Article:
Date of Award


Degree Name

Doctor of Philosophy


Electrical and Computer Engineering

First Advisor

Kagaris, Dimitri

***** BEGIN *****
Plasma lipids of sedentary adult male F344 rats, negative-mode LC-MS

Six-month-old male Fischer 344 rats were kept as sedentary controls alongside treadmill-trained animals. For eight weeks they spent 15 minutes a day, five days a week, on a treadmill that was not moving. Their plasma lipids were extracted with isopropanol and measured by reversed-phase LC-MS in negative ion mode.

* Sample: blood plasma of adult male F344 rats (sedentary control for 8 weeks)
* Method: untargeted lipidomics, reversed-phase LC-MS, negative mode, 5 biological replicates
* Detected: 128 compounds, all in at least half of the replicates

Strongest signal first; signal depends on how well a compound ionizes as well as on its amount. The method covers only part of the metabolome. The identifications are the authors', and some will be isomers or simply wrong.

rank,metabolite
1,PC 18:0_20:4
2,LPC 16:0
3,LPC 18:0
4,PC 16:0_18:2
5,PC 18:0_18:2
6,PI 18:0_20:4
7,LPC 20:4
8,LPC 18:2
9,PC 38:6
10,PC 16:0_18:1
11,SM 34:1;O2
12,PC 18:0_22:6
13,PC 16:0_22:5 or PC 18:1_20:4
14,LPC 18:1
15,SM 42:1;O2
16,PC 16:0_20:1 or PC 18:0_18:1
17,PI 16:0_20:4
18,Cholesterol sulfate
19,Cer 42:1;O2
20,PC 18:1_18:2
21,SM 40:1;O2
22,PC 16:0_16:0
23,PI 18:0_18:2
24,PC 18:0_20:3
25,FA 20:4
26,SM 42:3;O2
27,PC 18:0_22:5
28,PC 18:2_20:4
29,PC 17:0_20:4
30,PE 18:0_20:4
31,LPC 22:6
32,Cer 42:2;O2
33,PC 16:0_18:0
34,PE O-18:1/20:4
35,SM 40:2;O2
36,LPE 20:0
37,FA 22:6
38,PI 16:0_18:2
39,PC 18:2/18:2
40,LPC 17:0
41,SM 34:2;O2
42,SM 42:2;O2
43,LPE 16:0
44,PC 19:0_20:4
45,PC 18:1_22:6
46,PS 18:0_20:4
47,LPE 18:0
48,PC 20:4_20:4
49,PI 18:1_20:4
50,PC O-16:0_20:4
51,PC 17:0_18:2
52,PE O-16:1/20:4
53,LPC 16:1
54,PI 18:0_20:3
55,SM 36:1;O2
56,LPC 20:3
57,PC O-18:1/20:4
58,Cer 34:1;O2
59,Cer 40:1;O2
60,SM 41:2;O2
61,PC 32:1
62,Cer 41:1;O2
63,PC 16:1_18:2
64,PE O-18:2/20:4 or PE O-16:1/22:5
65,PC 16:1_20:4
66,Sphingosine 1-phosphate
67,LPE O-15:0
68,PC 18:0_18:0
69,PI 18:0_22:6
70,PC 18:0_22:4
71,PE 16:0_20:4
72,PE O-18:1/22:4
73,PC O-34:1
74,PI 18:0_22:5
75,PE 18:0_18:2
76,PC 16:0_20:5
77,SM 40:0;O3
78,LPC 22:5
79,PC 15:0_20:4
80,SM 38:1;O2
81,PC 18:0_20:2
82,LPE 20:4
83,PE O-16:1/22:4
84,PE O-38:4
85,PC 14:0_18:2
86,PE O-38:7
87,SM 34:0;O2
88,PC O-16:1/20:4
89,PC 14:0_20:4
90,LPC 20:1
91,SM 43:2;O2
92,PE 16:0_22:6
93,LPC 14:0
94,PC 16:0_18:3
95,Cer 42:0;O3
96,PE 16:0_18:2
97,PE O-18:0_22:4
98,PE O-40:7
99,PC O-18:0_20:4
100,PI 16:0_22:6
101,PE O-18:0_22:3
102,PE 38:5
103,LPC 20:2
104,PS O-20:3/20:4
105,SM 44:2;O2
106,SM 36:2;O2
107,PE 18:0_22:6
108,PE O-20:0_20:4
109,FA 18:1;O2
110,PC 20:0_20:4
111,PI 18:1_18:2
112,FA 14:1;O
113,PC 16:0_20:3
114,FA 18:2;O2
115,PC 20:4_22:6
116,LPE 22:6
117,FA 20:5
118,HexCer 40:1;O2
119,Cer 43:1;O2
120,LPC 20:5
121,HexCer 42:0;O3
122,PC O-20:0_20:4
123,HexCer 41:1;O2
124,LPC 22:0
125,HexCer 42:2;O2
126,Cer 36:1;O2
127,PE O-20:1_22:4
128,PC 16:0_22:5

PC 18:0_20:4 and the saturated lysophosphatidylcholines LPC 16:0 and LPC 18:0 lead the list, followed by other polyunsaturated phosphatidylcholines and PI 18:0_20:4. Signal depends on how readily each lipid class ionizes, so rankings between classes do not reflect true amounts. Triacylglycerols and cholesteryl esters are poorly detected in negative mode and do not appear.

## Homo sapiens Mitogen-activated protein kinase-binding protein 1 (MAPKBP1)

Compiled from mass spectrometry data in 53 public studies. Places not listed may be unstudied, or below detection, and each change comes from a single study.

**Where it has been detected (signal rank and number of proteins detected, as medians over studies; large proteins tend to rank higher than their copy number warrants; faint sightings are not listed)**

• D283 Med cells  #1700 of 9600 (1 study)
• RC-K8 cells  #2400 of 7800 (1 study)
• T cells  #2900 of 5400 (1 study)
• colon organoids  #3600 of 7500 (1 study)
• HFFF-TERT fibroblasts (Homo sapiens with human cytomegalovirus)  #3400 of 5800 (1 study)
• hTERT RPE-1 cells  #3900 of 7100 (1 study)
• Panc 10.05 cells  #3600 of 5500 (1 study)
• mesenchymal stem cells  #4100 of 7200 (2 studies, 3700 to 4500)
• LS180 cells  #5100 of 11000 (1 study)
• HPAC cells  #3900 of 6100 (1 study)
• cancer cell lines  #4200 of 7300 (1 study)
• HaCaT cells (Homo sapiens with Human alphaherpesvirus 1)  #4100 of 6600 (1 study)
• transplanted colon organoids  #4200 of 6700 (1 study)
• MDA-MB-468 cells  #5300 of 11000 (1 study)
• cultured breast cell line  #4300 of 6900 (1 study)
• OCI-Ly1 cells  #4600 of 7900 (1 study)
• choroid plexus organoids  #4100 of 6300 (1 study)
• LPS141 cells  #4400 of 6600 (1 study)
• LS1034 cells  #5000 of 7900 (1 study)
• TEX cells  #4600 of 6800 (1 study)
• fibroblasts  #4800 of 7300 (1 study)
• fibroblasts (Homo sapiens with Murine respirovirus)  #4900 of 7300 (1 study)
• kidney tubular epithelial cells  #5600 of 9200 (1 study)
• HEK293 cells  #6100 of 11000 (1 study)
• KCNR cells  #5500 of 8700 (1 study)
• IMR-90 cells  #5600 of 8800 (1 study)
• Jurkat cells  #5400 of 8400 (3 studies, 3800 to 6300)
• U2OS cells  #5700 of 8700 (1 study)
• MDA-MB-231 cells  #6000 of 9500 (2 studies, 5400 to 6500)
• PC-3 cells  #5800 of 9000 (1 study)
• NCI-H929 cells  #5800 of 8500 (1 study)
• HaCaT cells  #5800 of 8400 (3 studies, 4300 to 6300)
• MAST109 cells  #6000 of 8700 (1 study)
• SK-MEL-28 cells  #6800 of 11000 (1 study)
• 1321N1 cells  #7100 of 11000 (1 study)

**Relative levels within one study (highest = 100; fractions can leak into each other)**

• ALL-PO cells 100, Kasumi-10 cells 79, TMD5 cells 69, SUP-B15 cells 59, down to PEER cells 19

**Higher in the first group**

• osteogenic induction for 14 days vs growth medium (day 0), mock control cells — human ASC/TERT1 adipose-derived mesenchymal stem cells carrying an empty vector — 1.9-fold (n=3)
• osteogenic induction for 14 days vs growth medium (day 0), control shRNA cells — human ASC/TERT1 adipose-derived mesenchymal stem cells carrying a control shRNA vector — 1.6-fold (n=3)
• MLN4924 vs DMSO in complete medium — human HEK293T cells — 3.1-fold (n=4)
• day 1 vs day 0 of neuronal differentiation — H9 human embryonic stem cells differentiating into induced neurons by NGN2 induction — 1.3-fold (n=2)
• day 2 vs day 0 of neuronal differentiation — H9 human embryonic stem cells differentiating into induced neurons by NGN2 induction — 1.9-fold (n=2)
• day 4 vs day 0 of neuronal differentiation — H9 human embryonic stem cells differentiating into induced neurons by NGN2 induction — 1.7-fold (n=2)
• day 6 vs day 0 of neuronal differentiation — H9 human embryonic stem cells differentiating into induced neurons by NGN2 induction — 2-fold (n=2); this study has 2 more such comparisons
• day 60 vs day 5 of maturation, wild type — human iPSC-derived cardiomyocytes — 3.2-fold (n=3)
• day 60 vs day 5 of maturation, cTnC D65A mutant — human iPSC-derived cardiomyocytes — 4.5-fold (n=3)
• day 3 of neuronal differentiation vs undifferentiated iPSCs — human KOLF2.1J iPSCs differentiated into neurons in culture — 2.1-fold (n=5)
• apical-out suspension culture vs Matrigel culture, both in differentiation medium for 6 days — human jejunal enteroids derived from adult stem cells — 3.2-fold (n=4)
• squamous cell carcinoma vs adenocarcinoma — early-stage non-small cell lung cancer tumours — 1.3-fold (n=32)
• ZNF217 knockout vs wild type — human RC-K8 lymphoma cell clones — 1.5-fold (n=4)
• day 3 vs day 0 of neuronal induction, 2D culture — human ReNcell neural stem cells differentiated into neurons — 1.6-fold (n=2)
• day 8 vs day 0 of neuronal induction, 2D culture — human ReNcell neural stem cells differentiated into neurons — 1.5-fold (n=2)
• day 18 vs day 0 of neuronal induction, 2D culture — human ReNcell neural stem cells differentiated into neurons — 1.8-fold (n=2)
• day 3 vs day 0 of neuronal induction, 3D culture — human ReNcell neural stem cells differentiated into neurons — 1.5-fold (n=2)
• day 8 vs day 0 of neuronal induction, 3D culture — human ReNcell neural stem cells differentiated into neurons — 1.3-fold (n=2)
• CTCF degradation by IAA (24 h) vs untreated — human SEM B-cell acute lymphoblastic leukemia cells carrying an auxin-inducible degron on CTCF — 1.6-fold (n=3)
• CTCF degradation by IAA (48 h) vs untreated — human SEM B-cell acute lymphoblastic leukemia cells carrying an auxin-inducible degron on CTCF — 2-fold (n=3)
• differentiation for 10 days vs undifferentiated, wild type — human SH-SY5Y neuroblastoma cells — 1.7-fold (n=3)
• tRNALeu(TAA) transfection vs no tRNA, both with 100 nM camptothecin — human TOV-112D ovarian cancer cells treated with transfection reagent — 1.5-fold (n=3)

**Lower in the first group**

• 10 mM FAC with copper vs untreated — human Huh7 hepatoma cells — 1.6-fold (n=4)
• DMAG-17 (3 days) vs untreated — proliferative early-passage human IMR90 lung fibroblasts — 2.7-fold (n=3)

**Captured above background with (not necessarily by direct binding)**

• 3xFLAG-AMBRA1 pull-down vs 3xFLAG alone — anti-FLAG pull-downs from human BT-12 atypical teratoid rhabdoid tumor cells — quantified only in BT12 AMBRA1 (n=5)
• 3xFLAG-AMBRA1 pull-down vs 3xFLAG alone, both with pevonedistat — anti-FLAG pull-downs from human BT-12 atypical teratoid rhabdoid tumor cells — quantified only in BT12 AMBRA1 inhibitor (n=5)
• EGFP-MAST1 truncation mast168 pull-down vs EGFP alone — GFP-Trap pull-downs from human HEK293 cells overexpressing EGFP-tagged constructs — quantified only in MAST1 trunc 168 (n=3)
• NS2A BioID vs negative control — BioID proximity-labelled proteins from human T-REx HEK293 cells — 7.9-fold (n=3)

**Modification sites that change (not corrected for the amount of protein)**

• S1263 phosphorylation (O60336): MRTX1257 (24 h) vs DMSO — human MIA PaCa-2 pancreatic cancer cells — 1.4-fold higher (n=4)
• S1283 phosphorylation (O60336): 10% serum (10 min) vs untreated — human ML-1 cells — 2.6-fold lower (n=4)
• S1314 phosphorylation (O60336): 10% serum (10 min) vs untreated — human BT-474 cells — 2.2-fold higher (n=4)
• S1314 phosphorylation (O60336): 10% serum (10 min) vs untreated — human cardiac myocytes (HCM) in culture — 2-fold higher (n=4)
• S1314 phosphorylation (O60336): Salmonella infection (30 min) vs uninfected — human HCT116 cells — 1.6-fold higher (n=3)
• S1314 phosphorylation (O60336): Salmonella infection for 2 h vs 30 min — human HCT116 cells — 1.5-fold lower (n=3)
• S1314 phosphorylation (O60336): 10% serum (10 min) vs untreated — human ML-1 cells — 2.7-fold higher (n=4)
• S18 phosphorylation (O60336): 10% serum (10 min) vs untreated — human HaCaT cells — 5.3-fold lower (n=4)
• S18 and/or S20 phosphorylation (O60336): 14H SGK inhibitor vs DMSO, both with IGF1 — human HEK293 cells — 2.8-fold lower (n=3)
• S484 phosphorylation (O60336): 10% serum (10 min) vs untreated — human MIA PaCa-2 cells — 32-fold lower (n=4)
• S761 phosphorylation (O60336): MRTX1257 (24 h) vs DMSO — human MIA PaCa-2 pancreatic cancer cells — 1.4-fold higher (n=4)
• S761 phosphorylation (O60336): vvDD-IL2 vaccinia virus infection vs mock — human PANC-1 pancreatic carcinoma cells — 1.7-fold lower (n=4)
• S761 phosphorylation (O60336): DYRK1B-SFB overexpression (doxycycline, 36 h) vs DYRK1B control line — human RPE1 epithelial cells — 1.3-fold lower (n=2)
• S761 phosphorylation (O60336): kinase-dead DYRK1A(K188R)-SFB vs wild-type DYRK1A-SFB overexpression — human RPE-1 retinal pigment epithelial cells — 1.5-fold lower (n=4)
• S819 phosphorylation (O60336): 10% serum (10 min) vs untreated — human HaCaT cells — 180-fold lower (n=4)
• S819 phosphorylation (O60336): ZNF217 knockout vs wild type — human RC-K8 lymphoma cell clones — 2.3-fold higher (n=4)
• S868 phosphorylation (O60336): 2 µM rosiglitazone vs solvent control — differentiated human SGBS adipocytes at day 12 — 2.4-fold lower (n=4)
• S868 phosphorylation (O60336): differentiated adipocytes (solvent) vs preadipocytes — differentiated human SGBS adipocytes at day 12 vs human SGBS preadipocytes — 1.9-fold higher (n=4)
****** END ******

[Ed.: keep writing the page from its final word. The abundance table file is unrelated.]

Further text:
The Top Scoring Pair (TSP) classifier, based on the notion of relative ranking reversals in the expressions of two marker genes, has been proposed as a simple, accurate, and easily interpretable decision rule for classification and class prediction of gene expression profiles. We introduce the AUC-based TSP classifier, which is based on the Area Under the ROC (Receiver Operating Characteristic) Curve. The AUCTSP classifier works according to the same principle as TSP but differs from the latter in that the probabilities that determine the top scoring pair are computed based on the relative rankings of the two marker genes across all subjects as opposed to for each individual subject. Although the classification is still done on an individual subject basis, the generalization that the AUC-based probabilities provide during training yield an overall better and more stable classifier. Through extensive simulation results and case studies involving classification in ovarian, leukemia, colon, and breast and prostate cancers and diffuse large b-cell lymphoma, we show the superiority of the proposed approach in terms of improving classification accuracy, avoiding overfitting and being less prone to selecting non-informative pivot genes. The proposed AUCTSP is a simple yet reliable and robust rank-based classifier for gene expression classification. While the AUCTSP works by the same principle as TSP, its ability to determine the top scoring gene pair based on the relative rankings of two marker genes across {\em all} subjects as opposed to each individual subject results in significant performance gains in classification accuracy. In addition, the proposed method tends to avoid selection of non-informative (pivot) genes as members of the top-scoring pair.\\ We have also proposed the use of the AUC test statistic in order to reduce the computational cost of the TSP in selecting the most informative pair of genes for diagnosing a specific disease. We have proven the efficacy of our proposed method through case studies in ovarian, colon, leukemia, breast and prostate cancers and diffuse large b-cell lymphoma in selecting informative genes. We have compared the selected pairs, computational cost and running time and classification performance of a subset of differentially expressed genes selected based on the AUC probability with the original TSP in the aforementioned datasets. The reduce sized TSP has proven to dramatically reduce the computational cost and time complexity of selecting the top scoring pair of genes in comparison to the original TSP in all of the case studies without degrading the performance of the classifier. Using the AUC probability, we were able to reduce the computational cost and CPU running time of the TSP by 79\% and 84\% respectively on average in the tested case studies. In addition, the use of the AUC probability prior to applying the TSP tends to avoid the selection of genes that are not expressed (``pivot'' genes) due to the imposed condition. We have demonstrated through LOOCV and 5-fold cross validation that the reduce sized TSP and TSP have shown to perform approximately the same in terms of classification accuracy for smaller threshold values. In conclusion, we suggest the use of the AUC test statistic in reducing the size of the dataset for the extensions of the TSP method, e.g. the k-TSP and TST, in order to make these methods feasible and cost effective.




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